Ryanair accuses Lufthansa of hampering Laudamotion deal

Lufthansa is in the Ryanair's crosshairs, blamed for "threats" and "abuse" from the top of its "dominant position."

Ryanair accuses Lufthansa of hampering Laudamotion deal

Ryanair has declared war on Lufthansa for hampering Laudamotion deal.

The pretext is the European Commission’s green light to the proposal for the acquisition of 75% of Laudamotion – an Austrian airline based in the Concorde Business Park in Schwechat, Austria, near Vienna, but Ryanair’s (which already holds 24.9% of Niki Lauda’s Austrian carrier) latest official communication goes beyond that.

Lufthansa is in the Ryanair’s crosshairs, blamed for “threats” and “abuse” from the top of its “dominant position.”

The Irish low-cost carrier, led by Michael O’Leary, some time ago, after the Brussels meeting of Airlines 4 Europe, defined Carsten Spohr, CEO of the German Group “the dear enemy.”

“Lufthansa – reads Ryanair’s note – is trying to remove the 9 aircraft that it was forced to provide to Laudamotion by the European Commission, to allow it to restart its services”.

This, states O’Leary, is only the latest in a series of moves to “destabilize and damage” Laudamotion.

Ryanair promptly listed said actions in a statement: “Lufthansa has not delivered two of the 11 aircraft required, following the decision of the European competition authorities, concerning the acquisition of airberlin by Lufthansa; some of the aircraft Lufthansa has committed to deliver will be delayed until after the summer season, further reducing Laudamotion’s ability to occupy slots and offer flights and services in the summer of 2018.”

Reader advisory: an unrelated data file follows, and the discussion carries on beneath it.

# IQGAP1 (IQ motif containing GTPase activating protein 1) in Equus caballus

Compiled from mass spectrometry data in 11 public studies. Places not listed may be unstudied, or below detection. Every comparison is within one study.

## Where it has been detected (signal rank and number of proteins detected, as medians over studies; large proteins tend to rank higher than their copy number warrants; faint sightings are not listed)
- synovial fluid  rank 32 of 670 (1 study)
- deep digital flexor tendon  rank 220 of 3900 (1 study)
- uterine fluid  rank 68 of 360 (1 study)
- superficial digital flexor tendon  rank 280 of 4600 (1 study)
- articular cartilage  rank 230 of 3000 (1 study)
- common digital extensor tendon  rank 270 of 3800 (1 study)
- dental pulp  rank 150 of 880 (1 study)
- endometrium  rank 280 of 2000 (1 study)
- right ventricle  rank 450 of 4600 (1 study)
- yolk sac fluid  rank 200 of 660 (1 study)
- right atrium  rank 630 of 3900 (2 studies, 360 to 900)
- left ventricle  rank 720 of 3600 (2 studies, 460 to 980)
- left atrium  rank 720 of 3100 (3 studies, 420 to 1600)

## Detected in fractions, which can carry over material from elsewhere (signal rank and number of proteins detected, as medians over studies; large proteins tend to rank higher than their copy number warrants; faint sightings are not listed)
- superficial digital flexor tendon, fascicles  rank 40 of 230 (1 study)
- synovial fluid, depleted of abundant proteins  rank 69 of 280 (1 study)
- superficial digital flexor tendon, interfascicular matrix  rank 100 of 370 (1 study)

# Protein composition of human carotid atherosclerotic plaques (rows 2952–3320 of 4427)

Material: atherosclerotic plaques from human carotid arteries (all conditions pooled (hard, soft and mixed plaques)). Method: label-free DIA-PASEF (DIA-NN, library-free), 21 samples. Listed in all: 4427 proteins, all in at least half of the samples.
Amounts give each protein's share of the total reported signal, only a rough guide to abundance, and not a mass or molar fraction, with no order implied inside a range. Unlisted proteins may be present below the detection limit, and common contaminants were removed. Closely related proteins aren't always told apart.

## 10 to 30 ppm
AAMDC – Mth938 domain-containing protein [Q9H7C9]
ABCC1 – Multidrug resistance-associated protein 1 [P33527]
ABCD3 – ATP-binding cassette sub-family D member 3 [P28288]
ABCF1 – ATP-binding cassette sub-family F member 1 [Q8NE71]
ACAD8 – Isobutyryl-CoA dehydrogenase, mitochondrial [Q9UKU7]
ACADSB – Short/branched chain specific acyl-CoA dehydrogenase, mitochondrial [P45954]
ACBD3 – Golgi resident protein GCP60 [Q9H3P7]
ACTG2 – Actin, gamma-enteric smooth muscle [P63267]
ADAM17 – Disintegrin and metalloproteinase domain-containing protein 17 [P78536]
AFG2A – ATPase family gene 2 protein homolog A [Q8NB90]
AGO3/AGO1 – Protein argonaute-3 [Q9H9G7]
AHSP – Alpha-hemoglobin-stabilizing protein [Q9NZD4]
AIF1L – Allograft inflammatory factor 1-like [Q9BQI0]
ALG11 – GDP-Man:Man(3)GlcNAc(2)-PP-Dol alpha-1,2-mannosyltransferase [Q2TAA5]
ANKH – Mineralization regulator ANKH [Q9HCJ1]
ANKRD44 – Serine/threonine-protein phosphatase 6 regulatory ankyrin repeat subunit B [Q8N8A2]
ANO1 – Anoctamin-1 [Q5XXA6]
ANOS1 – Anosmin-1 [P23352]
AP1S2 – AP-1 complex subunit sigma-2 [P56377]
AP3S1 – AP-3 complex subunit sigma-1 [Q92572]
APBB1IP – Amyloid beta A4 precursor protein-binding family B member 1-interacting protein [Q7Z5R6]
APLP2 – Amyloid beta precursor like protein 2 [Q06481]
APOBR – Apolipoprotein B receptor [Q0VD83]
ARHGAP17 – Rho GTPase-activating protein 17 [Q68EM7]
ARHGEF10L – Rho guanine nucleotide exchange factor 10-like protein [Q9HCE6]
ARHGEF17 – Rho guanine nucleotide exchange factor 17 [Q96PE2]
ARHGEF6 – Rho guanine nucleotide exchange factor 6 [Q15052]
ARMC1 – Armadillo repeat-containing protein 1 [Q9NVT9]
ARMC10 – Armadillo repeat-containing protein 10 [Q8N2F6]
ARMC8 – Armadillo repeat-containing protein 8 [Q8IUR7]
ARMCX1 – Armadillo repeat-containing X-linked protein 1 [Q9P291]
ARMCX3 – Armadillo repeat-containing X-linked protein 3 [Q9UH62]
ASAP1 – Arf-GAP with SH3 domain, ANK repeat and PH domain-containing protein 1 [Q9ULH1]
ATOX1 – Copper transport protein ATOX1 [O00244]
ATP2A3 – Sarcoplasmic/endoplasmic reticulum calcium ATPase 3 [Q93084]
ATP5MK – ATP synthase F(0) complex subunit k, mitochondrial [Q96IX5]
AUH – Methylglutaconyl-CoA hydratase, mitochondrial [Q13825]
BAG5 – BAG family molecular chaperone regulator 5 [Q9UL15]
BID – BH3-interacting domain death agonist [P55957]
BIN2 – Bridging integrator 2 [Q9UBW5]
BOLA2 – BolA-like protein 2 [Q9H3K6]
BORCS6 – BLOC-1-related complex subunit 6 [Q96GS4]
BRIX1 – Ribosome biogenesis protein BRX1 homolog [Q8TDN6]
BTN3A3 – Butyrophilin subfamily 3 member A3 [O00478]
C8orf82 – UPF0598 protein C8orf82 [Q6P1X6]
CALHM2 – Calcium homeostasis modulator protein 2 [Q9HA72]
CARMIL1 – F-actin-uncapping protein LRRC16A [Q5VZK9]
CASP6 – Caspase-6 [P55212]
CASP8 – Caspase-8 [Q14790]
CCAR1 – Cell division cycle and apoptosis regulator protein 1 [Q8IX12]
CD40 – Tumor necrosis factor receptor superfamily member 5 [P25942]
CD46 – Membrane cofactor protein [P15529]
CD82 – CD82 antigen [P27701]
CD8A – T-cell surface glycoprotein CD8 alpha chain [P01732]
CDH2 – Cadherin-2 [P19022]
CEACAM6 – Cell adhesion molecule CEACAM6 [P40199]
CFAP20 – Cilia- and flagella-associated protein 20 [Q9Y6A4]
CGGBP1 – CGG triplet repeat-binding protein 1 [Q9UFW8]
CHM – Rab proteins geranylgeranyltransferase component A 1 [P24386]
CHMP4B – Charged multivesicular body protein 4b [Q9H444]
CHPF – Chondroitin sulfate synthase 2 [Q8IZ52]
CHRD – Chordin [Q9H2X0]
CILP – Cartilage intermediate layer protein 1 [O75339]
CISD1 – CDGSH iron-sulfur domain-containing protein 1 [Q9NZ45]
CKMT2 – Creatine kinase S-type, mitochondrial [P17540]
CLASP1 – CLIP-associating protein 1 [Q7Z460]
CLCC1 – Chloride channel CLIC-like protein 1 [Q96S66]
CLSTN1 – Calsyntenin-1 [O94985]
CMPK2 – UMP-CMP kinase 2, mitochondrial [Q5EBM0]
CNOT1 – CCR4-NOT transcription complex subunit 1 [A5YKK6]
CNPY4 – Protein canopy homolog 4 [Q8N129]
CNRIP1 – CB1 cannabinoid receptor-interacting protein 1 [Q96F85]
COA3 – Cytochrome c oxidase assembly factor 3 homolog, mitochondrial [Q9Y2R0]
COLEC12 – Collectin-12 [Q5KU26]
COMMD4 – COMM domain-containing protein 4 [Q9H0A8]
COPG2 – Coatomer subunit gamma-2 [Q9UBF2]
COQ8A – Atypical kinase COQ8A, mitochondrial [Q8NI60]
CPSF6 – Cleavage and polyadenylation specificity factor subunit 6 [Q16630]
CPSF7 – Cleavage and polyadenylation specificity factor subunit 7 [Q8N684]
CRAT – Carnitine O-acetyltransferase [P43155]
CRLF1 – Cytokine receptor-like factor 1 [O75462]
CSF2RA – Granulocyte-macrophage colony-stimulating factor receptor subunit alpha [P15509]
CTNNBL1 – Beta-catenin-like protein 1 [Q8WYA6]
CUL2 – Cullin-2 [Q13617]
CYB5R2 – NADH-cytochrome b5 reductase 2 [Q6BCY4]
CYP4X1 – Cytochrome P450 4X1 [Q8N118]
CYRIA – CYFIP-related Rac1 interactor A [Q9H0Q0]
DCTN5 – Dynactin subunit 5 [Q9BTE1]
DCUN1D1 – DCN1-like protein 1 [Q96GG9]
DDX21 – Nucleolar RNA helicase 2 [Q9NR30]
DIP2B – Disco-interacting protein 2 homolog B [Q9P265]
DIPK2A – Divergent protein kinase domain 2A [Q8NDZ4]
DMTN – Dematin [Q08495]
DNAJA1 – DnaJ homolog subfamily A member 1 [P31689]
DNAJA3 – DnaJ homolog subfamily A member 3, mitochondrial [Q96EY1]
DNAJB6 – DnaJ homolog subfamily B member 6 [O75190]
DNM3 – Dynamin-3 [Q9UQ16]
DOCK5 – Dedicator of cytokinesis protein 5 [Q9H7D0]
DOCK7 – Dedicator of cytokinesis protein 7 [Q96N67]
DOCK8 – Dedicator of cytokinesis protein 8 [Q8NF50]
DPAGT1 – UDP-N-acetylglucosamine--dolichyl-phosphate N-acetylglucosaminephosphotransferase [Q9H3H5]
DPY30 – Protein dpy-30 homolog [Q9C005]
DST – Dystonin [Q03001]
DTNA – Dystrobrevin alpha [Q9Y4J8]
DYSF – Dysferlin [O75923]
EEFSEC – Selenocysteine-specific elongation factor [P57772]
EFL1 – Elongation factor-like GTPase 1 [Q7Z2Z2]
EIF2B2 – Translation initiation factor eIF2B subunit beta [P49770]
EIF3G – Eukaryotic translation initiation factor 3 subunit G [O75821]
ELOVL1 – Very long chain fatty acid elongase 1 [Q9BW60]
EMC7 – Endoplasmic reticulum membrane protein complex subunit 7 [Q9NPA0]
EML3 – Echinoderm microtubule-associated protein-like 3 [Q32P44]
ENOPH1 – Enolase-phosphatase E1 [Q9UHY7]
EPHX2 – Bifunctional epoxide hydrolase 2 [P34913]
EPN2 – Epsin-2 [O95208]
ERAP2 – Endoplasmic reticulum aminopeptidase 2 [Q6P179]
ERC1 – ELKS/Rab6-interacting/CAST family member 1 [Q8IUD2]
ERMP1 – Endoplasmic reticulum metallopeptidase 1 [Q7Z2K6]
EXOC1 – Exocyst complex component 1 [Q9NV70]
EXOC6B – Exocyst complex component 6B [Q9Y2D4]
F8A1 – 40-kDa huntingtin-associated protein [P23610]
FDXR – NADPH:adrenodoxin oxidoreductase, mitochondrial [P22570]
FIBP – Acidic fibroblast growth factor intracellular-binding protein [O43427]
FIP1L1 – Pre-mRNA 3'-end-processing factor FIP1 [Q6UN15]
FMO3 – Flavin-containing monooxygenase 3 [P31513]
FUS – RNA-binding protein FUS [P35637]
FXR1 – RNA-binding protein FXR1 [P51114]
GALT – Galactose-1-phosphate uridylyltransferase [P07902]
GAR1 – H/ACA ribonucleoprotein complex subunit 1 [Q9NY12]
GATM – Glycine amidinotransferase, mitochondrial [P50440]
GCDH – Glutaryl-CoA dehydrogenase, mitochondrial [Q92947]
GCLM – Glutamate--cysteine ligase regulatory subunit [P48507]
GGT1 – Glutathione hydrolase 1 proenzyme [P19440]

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“Laudamotion will have the possibility to manage a fleet of only 19 aircraft in the summer of 2018, 10 of which are Boeing 737 aircraft, leased by Ryanair. Lufthansa Group has also delayed the payment of over 1.5 million euros of the wet lease (crewed rental), due to Laudamotion, for flights that the Austrian airline operated for Lufthansa in March, April and May.”

The grievance list, compiled by O’Leary, ends with a commitment to “promote competition and choice on the Austrian, German and Spanish markets through this investment in Laudamotion” and with a plea to the Competition Authorities “to stop the repeated abuses that Lufthansa commits in its dominant position and which are aimed at damaging competition and consumers.”

Author: Chief Assignment Editor

Chief Assignment Duty Editor based in Honolulu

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